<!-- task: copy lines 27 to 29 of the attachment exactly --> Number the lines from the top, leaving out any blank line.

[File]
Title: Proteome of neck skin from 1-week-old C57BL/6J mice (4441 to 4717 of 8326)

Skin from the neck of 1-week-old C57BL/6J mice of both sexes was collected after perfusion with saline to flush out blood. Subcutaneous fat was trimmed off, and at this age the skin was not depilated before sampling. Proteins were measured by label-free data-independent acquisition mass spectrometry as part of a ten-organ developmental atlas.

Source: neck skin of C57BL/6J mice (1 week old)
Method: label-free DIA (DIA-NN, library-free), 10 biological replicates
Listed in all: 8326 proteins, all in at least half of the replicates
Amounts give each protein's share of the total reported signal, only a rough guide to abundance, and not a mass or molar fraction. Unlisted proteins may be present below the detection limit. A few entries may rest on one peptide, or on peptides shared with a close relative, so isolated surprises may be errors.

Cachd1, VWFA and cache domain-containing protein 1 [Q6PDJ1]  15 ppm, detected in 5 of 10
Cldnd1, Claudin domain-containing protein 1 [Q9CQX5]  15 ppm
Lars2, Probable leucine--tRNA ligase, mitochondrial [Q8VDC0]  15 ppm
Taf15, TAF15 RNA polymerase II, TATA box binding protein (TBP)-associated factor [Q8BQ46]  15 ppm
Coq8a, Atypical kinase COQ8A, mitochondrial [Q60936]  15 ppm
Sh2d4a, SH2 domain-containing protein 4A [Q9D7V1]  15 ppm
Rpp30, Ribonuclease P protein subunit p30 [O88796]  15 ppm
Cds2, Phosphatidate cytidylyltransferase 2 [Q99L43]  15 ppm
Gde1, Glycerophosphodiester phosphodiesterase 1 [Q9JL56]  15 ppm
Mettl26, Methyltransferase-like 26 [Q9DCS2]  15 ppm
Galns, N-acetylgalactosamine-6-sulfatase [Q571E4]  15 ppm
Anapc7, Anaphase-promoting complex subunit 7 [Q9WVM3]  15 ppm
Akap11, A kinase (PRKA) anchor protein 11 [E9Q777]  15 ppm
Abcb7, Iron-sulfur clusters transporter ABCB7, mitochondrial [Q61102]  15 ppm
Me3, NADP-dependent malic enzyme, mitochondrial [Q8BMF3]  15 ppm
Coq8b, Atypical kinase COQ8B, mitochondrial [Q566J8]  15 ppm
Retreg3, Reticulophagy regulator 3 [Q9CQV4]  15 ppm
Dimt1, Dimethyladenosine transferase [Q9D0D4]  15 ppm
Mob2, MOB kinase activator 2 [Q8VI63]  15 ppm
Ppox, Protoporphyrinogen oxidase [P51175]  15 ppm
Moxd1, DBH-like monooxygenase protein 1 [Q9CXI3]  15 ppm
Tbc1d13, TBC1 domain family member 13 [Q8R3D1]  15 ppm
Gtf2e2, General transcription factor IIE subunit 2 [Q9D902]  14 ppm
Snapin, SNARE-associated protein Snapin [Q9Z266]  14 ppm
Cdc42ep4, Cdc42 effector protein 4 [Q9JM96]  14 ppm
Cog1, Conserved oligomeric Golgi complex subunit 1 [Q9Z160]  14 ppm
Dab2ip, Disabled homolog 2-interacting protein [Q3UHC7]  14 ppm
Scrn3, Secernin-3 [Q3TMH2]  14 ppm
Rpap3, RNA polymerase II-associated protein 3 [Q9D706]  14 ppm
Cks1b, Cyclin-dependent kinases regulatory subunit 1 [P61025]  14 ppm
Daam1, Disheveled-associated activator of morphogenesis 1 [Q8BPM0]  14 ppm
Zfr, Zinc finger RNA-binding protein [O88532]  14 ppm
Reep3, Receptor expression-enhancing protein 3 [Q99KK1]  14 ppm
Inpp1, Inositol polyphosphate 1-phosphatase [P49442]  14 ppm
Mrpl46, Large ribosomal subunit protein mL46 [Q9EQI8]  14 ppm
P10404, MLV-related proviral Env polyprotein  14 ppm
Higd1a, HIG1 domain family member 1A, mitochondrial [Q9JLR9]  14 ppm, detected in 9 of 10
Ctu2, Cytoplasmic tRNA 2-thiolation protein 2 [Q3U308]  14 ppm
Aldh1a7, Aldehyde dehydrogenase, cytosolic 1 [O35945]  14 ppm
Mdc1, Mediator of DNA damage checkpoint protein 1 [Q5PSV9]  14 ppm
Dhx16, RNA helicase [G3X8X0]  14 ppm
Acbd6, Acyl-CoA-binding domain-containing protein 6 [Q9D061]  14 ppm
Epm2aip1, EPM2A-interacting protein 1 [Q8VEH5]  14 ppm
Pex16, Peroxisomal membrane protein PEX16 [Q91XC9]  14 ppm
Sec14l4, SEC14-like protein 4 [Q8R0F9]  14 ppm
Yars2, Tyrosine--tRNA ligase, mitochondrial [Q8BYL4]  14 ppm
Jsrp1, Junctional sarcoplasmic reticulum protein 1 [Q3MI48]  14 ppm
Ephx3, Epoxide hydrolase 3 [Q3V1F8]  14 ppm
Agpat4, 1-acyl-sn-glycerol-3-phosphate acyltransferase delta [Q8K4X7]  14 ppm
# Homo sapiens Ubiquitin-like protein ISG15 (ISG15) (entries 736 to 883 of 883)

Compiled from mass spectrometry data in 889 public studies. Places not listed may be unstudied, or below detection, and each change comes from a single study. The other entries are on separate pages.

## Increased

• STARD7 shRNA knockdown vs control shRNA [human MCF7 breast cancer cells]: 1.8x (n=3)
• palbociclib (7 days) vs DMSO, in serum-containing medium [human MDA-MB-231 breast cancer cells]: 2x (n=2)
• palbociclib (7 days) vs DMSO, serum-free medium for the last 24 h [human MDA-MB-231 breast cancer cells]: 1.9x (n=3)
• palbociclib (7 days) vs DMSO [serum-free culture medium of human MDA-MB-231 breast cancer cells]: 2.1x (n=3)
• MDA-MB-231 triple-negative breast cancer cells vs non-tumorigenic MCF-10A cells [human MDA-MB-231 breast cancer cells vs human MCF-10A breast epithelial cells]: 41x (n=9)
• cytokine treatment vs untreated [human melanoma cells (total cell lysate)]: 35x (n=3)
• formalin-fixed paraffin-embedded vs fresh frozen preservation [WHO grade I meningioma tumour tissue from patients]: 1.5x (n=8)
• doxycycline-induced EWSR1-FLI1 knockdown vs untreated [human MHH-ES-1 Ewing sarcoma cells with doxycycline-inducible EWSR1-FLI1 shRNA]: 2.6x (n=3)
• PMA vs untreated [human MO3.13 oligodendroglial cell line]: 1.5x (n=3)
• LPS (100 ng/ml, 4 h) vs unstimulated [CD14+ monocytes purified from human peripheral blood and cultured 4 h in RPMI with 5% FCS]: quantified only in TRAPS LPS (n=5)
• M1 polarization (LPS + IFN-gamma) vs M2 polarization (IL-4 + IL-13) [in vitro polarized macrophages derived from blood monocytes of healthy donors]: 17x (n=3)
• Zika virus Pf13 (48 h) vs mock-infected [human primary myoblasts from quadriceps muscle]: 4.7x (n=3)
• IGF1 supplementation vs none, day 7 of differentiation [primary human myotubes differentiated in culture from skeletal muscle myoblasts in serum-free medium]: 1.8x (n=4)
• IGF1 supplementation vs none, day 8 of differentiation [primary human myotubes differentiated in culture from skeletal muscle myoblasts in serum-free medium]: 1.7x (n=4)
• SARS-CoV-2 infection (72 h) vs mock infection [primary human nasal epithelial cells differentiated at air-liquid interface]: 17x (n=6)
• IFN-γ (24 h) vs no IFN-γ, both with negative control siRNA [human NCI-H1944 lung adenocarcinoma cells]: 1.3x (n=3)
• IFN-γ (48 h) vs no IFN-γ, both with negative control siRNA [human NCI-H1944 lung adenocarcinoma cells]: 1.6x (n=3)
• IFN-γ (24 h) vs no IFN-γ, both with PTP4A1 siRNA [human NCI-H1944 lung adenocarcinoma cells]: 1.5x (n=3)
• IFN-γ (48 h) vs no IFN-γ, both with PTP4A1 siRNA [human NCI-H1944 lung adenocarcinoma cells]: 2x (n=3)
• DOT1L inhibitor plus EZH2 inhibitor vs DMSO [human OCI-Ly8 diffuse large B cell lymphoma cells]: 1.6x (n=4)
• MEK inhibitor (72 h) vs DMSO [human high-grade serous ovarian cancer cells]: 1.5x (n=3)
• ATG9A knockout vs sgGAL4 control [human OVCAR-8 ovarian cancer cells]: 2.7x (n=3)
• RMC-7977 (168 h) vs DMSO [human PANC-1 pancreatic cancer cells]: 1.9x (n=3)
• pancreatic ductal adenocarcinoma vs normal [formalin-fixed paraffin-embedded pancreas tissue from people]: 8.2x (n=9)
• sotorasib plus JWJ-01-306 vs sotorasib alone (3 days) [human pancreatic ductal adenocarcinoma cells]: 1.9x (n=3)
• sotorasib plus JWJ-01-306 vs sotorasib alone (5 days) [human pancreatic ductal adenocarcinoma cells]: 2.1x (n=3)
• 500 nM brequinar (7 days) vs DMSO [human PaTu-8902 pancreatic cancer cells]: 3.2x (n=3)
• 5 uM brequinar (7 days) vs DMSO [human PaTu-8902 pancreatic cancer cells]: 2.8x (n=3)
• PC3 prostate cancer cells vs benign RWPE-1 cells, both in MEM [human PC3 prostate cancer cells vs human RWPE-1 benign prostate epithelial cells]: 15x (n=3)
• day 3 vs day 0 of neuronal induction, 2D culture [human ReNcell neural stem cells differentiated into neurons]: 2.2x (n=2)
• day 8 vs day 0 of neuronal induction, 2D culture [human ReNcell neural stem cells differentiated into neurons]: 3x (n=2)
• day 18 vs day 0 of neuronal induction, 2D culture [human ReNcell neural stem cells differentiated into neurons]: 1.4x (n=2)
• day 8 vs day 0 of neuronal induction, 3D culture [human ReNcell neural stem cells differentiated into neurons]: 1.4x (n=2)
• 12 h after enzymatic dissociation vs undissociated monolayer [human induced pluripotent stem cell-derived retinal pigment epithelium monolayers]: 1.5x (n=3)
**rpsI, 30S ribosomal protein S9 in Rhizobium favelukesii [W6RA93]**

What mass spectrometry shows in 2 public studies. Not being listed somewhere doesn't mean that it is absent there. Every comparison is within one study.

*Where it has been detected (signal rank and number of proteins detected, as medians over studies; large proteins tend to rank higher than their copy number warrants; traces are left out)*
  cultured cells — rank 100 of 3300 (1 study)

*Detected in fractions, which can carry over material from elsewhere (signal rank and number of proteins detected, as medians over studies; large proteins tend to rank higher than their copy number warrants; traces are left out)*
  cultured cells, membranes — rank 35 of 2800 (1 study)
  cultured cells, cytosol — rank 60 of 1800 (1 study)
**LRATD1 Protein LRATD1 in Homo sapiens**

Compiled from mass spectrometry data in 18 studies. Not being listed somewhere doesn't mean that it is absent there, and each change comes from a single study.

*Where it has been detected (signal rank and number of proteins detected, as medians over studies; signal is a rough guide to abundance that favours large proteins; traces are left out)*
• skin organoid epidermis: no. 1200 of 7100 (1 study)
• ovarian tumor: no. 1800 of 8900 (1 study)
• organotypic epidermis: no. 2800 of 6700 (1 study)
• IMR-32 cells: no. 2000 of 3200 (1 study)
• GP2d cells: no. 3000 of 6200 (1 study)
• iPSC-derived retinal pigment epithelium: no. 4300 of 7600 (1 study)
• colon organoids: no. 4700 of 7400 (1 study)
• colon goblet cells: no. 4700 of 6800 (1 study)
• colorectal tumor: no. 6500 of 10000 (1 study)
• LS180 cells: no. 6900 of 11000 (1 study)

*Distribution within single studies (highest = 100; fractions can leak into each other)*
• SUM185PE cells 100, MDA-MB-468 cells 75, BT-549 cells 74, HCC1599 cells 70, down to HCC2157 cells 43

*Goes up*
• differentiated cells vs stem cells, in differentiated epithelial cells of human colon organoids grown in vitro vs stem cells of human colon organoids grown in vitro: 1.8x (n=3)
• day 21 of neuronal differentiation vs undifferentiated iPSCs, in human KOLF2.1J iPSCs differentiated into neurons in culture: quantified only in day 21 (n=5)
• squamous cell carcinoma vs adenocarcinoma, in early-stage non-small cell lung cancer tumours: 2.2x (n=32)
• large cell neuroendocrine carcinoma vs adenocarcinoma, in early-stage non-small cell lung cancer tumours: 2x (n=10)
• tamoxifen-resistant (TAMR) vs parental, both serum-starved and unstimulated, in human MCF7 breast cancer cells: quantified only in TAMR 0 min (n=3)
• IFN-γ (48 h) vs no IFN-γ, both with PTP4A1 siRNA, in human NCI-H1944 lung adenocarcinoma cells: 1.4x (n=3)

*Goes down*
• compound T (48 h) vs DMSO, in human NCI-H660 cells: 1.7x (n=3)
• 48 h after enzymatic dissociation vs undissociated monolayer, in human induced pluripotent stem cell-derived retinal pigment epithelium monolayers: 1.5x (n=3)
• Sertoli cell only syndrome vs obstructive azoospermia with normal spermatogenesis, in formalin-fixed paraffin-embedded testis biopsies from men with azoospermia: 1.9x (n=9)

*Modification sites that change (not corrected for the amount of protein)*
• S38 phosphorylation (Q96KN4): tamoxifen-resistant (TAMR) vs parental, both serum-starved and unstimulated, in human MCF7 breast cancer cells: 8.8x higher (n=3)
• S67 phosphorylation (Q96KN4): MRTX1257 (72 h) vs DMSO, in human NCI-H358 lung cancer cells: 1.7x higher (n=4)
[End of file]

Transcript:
Moxd1, DBH-like monooxygenase protein 1 [Q9CXI3]  15 ppm
Tbc1d13, TBC1 domain family member 13 [Q8R3D1]  15 ppm
Gtf2e2, General transcription factor IIE subunit 2 [Q9D902]  14 ppm